I recently came across a great tool for benchmarking your APIs. It’s a nodejs tool written by Matteo Figus. Complete documentation on the tool could be found here

In this post I will provide simple tutorial for anyone to use this tool for their API’s


  • Create a folder and run navigate to the folder using your tool of choice for running node commands. I use Git Bash. Run the following command to install the api-benchmark package. This would require node to be installed beforehand.


  •  Now let’s add a new JavaScript file and name it as mybenchmark.js. We will require the benchmark tool


  •  In this example we will use the Giphy API. Giphy is a GIF search engine. So let’s define a few variables that we will use.


  •  Let’s add the routes which we want to test. In this example we will get the trending gifs.


  •  And finally we run the benchmark


  •  Here is the complete code of mybechmark.js for your convinence


  •  To see this in action we will run the benchmark by running the following command in your console.


  •  And you should see something like below.
Api-Benchmark 1

Api-Benchmark 1



  • This does show that our benchmark ran but we cannot interpret the results from here. To see that we will have to use the getHtml method available on api-benchmark.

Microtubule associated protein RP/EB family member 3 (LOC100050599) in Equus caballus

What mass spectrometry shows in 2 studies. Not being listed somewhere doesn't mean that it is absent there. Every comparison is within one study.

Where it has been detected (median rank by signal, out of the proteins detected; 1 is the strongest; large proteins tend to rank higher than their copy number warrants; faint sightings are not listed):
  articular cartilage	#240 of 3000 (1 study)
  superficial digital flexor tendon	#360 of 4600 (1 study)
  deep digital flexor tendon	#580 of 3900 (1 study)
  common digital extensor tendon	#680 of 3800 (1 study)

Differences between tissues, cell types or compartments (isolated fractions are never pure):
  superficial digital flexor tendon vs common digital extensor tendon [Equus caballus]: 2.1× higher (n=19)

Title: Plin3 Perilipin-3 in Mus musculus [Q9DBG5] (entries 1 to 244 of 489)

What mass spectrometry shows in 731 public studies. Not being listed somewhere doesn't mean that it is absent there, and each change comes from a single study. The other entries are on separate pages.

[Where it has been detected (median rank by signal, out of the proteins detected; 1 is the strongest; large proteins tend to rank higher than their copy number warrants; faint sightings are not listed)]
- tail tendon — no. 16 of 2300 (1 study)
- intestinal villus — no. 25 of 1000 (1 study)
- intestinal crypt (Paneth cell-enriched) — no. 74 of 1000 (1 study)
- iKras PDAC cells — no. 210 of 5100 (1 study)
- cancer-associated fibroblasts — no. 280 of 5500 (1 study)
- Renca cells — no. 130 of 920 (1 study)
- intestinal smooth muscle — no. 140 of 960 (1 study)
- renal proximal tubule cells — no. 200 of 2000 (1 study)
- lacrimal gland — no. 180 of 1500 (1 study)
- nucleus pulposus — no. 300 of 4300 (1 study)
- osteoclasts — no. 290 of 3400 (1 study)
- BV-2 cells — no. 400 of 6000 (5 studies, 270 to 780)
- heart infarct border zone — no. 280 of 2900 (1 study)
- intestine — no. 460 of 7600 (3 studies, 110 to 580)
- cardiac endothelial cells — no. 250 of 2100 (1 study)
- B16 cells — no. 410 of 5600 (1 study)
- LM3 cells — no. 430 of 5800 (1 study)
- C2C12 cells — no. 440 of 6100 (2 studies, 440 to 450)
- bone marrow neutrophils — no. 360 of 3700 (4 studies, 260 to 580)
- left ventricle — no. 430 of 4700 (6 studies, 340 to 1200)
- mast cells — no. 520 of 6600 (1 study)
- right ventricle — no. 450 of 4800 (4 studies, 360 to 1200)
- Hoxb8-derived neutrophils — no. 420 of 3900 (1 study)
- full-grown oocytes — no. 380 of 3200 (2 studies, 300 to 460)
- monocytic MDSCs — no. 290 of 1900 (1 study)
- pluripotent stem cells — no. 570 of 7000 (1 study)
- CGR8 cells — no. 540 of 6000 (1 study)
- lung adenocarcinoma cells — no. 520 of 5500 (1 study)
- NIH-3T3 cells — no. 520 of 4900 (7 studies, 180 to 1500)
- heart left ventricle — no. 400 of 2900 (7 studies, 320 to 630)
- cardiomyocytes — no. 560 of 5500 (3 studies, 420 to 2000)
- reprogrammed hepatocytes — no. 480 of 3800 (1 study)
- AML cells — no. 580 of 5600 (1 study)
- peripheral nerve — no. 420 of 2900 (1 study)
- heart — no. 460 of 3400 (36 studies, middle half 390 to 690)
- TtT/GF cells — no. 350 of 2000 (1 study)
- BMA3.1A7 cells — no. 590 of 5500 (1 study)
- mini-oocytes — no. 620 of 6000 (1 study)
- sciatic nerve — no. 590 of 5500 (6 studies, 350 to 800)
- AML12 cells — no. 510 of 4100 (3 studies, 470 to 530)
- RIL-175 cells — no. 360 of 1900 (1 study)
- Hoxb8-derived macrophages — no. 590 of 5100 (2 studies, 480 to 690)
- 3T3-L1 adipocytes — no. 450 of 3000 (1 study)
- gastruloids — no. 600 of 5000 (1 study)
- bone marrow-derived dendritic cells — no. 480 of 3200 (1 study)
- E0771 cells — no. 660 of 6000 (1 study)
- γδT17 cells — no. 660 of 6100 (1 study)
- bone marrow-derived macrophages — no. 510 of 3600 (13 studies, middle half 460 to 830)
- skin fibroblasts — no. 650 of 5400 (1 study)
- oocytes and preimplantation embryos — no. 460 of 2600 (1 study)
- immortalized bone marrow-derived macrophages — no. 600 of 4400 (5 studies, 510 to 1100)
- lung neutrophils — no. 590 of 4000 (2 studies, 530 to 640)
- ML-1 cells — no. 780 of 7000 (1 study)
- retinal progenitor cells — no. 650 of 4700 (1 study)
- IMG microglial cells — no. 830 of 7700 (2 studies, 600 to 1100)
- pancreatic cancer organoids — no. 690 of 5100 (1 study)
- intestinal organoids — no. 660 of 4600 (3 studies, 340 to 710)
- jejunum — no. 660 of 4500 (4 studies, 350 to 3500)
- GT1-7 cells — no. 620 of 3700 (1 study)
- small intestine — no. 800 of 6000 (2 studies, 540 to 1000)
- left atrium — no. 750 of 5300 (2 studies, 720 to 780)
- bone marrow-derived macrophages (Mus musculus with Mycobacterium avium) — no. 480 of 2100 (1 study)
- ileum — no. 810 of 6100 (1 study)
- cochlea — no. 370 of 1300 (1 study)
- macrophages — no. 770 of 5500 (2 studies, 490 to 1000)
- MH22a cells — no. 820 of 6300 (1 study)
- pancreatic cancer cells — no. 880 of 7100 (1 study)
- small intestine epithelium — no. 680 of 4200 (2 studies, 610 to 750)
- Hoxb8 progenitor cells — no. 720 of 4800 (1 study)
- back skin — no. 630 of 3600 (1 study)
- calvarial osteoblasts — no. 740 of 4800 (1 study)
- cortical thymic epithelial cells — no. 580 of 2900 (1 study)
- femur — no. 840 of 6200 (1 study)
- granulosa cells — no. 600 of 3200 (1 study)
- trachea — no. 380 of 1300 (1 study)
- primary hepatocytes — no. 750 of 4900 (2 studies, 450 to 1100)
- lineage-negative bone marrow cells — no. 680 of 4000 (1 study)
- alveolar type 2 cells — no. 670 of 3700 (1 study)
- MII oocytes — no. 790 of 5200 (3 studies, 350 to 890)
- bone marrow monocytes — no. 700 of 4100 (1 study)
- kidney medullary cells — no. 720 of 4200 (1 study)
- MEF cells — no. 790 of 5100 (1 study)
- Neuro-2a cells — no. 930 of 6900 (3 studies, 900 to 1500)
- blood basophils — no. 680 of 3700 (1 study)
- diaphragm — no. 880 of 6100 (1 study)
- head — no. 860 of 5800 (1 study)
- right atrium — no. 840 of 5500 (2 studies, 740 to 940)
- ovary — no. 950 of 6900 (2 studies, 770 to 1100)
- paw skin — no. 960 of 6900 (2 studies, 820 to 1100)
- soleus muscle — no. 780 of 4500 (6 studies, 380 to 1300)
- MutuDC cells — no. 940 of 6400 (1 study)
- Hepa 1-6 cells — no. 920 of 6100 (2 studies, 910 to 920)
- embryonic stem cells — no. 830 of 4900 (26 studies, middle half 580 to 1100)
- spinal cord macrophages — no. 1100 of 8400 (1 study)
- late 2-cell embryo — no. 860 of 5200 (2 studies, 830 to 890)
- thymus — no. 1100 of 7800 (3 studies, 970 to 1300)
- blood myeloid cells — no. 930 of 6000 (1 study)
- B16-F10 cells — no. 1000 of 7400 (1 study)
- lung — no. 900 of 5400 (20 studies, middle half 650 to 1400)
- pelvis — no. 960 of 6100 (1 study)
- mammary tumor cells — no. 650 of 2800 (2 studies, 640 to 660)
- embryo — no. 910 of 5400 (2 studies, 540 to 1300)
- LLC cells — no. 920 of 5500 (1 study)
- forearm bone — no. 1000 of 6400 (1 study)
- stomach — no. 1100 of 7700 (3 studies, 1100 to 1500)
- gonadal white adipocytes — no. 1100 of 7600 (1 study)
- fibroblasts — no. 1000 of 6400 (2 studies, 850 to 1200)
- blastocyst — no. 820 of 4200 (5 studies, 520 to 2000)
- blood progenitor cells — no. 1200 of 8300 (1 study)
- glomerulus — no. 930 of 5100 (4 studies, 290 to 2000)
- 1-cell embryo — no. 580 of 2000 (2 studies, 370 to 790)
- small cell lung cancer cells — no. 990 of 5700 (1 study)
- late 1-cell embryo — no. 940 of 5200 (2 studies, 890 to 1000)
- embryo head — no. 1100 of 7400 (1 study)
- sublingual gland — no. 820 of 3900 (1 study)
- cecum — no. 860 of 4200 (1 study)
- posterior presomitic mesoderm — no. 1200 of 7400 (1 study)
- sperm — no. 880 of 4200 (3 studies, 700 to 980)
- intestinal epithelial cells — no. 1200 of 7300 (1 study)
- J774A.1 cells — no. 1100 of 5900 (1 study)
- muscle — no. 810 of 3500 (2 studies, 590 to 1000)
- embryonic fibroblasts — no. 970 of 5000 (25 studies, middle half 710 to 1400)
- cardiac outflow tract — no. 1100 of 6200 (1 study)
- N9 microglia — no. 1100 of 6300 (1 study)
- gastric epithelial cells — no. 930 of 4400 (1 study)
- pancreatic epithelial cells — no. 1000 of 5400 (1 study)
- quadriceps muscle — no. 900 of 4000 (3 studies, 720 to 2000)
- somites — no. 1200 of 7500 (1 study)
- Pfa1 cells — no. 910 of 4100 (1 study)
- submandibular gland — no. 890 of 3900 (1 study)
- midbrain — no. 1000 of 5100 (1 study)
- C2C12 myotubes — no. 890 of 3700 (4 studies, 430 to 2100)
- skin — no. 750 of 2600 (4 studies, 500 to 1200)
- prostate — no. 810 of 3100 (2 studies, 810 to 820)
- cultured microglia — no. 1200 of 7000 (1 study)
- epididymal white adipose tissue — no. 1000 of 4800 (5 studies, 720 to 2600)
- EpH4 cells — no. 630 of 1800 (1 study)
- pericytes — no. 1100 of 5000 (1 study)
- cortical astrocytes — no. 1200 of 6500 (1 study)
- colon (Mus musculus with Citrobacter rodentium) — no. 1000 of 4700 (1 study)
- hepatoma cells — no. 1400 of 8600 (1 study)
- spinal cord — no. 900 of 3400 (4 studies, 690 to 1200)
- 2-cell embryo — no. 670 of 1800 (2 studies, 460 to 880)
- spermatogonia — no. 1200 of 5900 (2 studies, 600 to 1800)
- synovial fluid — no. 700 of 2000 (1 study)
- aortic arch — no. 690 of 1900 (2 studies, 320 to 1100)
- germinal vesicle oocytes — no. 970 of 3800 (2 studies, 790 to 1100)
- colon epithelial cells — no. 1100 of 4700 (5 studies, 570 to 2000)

•  However this will dump the entire html on the console which is nearly impossible to understand.
API Benchmark 2

API Benchmark 2


  • We will now save this html to a file so that we can view the results like the way it was intended. Let’s require another package to help us do that


  •  Change the apiBenchmark.measure to save the html in a file


  •  To see this in action we will run the benchmark by running the following command in your console.


  • This would create a new html file (benchmarks.html) in your current folder with the results. It would look something like below. You see the details of your requests and your api is performing.
API Benchmark 3

API Benchmark Stats


  • It also has 2 more tabs which show Request Details and Response Details as well. All of this provides great insight into your APIs.
API Benchmark 4

API Benchmark Request Response


  • However I felt that if we could get the distribution of the api calls then it would provide deeper insight into my APIs. So I added a new tab to the report to showcase the distribtion of api calls overtime. The pull request is merged. So you would notice additional tab in the report i.e. distribution tab and you should see something like below


API Benchmark 5

API Benchmark Distribution


  • We could also specify the available options to benchmark the API’s deeply. Let’s try out a few